Facilitating new movement strategies: Equine assisted physiotherapy for children with cerebral palsy
Journal article, Peer reviewed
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Original versionJournal of Bodywork & Movement Therapies. 2021, 26, 364-373. 10.1016/j.jbmt.2020.12.022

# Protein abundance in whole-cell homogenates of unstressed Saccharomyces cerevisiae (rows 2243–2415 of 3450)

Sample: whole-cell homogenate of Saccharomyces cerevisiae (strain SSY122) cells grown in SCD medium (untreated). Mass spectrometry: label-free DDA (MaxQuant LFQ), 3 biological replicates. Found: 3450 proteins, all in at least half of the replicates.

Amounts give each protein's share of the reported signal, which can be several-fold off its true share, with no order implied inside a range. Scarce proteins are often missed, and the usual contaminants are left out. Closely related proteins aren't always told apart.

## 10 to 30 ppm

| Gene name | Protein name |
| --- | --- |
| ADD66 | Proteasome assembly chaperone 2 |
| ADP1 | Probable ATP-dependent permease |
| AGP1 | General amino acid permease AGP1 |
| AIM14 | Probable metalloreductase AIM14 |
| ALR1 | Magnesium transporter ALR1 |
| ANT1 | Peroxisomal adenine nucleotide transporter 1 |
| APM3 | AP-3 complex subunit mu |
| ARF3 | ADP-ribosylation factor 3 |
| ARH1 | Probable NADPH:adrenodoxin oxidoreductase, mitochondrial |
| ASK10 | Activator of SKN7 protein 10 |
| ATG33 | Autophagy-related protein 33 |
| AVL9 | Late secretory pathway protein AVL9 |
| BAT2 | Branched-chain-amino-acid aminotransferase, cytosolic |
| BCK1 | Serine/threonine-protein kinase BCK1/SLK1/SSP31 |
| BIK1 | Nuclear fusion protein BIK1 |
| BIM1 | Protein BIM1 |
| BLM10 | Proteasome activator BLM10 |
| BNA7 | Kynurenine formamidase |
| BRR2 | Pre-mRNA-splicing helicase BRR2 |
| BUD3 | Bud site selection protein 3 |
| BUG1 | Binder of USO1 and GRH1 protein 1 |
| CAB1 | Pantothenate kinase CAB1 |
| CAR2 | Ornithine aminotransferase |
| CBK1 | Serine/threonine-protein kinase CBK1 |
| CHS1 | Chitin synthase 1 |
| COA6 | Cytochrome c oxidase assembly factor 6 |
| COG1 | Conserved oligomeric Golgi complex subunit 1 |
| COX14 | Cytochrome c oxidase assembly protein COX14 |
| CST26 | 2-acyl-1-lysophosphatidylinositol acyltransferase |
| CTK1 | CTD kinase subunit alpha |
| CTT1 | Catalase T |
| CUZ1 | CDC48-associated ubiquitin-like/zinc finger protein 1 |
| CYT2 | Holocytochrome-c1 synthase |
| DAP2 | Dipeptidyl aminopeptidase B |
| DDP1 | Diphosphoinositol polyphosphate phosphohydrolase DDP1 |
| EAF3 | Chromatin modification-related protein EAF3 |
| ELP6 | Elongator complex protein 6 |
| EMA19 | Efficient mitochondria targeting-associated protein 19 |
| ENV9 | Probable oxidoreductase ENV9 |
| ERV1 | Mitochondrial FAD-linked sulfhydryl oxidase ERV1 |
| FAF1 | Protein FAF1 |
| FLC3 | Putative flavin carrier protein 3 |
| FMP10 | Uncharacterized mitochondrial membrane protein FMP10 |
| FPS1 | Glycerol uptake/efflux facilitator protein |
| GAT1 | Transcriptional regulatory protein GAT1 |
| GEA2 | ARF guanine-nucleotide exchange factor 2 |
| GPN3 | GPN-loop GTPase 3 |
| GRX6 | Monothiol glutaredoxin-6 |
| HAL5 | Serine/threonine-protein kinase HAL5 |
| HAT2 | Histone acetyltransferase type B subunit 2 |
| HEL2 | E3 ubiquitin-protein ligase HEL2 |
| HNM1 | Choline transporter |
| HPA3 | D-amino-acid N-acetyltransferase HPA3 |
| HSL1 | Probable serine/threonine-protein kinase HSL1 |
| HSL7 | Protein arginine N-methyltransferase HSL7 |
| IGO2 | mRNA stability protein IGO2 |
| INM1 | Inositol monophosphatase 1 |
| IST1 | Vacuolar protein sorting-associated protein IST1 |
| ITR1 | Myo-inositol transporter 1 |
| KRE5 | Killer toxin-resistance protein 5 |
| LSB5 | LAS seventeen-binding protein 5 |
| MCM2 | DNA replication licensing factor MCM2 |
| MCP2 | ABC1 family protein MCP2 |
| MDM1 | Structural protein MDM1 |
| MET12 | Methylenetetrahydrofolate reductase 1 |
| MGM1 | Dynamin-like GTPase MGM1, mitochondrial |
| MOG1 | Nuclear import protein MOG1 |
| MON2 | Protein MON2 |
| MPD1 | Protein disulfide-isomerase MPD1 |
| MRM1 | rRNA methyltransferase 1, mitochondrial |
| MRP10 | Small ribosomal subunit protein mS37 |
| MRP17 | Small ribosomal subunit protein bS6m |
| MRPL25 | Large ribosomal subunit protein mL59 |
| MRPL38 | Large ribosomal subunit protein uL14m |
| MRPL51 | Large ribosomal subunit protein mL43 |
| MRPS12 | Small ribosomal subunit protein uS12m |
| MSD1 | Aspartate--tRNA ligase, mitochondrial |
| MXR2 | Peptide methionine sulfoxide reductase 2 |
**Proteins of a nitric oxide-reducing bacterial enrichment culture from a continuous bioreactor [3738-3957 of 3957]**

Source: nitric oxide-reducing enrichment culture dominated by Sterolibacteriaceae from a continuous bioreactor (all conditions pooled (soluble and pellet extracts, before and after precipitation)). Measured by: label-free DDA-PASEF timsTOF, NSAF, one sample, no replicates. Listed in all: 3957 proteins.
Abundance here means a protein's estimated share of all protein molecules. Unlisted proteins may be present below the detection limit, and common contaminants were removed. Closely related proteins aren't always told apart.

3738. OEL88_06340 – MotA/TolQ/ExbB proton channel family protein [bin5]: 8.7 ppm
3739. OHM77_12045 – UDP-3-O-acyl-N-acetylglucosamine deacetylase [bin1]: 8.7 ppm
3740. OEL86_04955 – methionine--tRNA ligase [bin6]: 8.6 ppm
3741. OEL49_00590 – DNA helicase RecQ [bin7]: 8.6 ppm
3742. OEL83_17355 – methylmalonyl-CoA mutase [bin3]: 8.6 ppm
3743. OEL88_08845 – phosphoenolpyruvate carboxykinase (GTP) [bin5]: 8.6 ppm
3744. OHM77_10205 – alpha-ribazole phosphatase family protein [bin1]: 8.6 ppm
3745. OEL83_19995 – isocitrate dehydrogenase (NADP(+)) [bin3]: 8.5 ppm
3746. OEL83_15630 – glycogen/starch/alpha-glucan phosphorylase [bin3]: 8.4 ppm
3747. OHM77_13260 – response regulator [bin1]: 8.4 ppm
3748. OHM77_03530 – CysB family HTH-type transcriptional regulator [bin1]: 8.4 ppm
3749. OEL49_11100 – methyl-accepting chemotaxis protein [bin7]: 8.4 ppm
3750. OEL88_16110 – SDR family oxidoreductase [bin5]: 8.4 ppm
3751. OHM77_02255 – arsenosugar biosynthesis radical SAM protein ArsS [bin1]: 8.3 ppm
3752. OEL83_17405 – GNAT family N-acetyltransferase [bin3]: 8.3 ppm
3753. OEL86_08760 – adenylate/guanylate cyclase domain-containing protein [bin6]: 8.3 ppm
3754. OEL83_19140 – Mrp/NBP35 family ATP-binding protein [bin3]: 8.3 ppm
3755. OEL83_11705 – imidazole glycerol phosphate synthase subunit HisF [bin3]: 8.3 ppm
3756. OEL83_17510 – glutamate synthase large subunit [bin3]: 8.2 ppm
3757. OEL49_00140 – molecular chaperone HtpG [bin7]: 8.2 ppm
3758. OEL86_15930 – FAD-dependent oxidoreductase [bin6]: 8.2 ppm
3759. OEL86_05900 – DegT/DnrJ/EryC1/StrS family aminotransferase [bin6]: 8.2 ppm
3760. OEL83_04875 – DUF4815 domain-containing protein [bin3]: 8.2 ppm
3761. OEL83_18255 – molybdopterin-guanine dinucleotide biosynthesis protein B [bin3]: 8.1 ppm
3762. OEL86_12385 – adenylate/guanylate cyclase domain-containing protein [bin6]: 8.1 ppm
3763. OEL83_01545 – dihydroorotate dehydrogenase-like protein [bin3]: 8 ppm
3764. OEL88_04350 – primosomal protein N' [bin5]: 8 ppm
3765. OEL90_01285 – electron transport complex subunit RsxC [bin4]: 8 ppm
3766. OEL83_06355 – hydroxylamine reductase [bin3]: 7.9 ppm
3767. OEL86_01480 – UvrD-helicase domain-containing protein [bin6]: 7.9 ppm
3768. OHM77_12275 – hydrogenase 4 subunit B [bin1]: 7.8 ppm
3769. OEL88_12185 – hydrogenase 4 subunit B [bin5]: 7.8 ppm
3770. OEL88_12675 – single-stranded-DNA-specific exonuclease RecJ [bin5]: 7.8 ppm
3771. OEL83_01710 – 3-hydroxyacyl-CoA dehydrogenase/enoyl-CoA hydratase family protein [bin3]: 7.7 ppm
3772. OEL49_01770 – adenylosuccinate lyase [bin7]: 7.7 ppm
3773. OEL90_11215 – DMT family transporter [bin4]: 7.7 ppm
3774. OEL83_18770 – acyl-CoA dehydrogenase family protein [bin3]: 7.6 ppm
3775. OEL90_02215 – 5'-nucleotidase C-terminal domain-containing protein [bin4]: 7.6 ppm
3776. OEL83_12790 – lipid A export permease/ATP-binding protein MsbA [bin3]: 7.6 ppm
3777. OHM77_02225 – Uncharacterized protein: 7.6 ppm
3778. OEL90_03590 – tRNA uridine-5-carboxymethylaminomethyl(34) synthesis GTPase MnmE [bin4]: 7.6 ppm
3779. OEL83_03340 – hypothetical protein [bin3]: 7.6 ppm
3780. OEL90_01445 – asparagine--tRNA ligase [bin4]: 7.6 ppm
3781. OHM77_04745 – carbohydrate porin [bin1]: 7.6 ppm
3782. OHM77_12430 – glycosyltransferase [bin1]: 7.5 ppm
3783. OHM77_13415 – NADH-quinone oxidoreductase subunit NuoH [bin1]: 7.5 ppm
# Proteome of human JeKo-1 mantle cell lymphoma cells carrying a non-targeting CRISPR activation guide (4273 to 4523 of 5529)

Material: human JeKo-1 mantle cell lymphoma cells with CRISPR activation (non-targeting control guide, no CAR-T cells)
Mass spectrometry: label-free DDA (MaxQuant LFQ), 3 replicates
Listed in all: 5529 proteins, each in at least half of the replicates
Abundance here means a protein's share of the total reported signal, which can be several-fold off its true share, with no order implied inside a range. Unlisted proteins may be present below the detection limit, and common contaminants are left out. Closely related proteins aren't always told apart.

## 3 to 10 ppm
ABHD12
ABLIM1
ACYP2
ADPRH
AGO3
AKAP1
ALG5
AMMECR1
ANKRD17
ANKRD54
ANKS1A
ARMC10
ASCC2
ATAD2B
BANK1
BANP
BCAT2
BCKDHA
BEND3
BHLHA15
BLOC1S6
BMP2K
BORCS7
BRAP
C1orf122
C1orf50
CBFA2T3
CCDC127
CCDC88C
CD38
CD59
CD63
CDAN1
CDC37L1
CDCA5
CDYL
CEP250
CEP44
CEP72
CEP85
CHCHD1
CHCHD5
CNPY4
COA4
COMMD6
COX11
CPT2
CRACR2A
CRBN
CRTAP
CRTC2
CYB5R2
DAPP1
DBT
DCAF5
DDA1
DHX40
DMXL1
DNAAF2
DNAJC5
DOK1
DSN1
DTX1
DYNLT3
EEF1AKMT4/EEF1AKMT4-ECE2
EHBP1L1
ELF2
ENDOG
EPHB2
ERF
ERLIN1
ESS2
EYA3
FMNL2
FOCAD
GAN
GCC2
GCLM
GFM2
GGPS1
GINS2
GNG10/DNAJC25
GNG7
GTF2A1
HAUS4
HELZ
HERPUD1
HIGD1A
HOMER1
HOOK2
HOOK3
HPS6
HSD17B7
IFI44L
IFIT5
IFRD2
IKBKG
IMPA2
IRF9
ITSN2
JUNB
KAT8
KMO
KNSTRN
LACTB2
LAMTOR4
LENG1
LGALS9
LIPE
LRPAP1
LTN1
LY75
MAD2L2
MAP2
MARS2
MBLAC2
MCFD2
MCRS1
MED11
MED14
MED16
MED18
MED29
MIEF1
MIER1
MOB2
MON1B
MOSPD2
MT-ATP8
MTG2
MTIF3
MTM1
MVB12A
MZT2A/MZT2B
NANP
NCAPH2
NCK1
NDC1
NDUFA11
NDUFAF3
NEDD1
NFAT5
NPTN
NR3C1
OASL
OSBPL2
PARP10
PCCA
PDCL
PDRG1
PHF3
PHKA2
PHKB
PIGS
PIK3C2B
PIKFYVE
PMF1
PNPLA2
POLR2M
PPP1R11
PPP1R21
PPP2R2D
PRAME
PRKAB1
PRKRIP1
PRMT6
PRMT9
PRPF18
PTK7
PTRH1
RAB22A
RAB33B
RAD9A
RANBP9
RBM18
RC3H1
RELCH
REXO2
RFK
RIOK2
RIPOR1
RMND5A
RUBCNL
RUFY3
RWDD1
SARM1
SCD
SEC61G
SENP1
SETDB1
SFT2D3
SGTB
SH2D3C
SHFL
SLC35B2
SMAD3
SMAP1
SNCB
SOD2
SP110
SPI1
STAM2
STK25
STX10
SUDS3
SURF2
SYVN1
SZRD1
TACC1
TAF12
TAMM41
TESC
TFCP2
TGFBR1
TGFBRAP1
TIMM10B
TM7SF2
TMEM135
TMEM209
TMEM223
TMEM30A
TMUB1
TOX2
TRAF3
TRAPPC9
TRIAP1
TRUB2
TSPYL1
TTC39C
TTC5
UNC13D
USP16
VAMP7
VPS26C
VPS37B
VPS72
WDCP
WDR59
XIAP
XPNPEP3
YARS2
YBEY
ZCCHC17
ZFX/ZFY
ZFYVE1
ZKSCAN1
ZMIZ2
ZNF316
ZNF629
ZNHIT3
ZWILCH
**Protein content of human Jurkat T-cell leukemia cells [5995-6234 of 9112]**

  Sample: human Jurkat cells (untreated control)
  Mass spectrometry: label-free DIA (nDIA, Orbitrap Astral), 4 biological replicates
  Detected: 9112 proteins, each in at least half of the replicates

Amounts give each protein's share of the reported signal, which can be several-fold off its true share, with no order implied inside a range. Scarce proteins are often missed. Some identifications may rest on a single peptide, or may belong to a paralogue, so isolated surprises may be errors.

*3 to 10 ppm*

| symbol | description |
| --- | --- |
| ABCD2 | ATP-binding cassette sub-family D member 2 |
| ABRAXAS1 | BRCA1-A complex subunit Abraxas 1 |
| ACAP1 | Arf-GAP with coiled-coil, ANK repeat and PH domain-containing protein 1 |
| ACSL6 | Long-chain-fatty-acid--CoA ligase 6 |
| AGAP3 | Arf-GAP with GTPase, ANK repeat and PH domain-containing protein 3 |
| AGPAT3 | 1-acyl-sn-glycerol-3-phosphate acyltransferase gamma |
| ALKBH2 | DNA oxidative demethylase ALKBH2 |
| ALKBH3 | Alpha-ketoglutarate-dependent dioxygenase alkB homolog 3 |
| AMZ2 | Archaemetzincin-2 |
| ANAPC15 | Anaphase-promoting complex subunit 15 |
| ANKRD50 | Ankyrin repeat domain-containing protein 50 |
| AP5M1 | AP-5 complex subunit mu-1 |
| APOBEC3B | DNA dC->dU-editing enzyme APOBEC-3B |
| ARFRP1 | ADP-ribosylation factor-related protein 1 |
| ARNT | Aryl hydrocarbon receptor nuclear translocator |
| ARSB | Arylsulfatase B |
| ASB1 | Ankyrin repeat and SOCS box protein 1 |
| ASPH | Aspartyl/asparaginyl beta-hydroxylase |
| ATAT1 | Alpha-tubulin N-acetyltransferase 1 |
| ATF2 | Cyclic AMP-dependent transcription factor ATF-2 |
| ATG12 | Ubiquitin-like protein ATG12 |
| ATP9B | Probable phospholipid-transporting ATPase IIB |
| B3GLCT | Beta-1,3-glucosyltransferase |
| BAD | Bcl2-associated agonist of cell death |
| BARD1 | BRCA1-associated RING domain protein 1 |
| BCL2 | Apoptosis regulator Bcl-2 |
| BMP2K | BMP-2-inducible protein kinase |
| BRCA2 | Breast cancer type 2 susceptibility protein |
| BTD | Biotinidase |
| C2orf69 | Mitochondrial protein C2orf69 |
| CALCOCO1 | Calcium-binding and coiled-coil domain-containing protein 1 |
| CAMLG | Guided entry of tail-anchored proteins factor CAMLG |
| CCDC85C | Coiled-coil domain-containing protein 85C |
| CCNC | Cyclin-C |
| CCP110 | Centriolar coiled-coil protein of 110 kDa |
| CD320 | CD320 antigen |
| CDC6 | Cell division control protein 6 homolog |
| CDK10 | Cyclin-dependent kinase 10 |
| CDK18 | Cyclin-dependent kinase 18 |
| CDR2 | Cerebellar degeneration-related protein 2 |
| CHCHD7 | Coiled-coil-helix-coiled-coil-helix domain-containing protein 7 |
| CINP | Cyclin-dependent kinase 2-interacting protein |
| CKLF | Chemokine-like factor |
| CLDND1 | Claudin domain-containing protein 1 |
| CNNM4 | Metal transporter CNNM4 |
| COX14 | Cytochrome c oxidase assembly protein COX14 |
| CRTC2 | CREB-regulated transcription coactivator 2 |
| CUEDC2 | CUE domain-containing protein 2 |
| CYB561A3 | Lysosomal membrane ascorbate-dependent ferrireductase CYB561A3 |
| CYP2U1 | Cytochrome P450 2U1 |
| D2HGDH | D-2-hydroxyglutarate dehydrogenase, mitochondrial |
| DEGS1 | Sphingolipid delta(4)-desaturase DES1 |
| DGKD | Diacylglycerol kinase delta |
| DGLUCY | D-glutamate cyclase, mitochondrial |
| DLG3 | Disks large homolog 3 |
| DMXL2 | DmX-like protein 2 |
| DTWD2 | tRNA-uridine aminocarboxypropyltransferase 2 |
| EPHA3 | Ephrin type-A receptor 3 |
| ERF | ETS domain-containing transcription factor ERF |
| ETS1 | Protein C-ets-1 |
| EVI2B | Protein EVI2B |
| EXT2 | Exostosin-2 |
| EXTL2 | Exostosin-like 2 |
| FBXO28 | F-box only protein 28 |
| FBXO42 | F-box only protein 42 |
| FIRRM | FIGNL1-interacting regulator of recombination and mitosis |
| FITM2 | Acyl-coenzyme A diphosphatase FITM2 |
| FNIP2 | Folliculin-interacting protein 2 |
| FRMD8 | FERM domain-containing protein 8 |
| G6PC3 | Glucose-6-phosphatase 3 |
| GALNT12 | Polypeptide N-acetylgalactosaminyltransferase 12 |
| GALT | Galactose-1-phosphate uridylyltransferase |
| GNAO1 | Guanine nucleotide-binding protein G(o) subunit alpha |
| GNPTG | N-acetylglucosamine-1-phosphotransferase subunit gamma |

Background Equine Assisted Physiotherapy (EAPT) offers children with cerebral palsy (CP) opportunities for new movement experiences, and may influence movement qualities. Descriptions of how, and to what extent EAPT affects trunk control is missing. The aim of this study was to explore if, and how changes in trunk control and changes in other movement aspects were observable in children with CP during EAPT, and if potential changes in trunk control could be measured. Method A multiple case study with a mixed methods design was completed. Two children with CP, GMFCS grade 1, were observed using video during a period of six months, and tested with Trunk Impairment Scale modified Norwegian Version. Skilled physiotherapists analyzed the videos qualitatively, and triangulated recurring changes in movement with the results from the test. Results Riding bareback, improvements in trunk control were observed and measured. However, riding in a saddle led to reduced trunk control. Other observable movement changes were: from asymmetry to symmetry, adaptation to rhythm, mastery of riding skills, and reduced loss of postural control. Increased instances of adapting own movements in spontaneous dialogue with the horse, were observed. Instructions and feedback from the therapist influenced the dialogue with the horse both positively and negatively. Conclusion This study describes in detail how balance and symmetry can be stimulated during EAPT in a body characterized by imbalance and asymmetry. During EAPT, the children gained the possibility to explore new movement qualities. Equipment and feedback influenced movement qualities.